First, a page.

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Knock Yourself Out

Quite a few advertising photos use some sort of knockout technique to isolate The Product so it can be presented against a plain background, or perhaps dropped into another image to create a composite. I’m almost ashamed of how casually I apply this technique. When I worked as a commercial photographer, I spent hours carefully posing items ranging from product boxes to truck clutches on white seamless paper, carefully lighting them and choosing the exact angle that would make the product look exciting and glamorous. Of course, one of my clients’ idea of “glamorous” was any photo of his company’s beloved clutches illuminated by a spotlight, so the work wasn’t as challenging as I just tried to make it sound.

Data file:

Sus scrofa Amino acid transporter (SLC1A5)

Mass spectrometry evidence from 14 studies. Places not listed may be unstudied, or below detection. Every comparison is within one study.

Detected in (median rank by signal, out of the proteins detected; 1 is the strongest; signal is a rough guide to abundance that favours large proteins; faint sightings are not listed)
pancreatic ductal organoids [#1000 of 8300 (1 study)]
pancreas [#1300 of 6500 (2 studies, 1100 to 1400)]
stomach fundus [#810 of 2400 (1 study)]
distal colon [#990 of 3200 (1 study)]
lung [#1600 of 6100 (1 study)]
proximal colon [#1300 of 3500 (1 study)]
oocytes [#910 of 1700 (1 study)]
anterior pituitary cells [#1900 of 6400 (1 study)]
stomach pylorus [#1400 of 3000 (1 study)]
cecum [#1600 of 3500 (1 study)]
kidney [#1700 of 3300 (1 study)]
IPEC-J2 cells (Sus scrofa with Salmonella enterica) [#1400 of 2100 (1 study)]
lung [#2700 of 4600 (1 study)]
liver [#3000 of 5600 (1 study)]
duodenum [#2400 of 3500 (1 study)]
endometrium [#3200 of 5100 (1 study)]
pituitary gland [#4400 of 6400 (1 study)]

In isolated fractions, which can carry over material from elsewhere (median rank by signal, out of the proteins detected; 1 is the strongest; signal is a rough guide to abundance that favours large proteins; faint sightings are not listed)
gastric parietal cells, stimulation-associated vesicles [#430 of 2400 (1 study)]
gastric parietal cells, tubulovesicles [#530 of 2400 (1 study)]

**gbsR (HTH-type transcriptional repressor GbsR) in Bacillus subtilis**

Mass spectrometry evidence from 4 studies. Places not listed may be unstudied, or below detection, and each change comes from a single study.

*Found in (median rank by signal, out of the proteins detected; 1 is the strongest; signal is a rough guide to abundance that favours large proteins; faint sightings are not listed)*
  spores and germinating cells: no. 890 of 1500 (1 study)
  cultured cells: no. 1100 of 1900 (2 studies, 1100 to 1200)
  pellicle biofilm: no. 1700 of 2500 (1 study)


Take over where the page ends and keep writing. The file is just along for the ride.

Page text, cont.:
Today, digital photography and Photoshop have made me lazy. Our first exercise is an actual example of a photo I created for an earlier book. I discovered that I suddenly needed a photograph of an external, FireWire-compatible hard disk drive to illustrate a chapter on archiving photos. The only tricky part of the task was that I needed a “generic” disk drive with no logos or other identifying material. I could have set up some seamless paper or another backdrop, lit the drive as if it were a still life, and spent, say, a whopping 10–20 minutes producing a photographic masterpiece.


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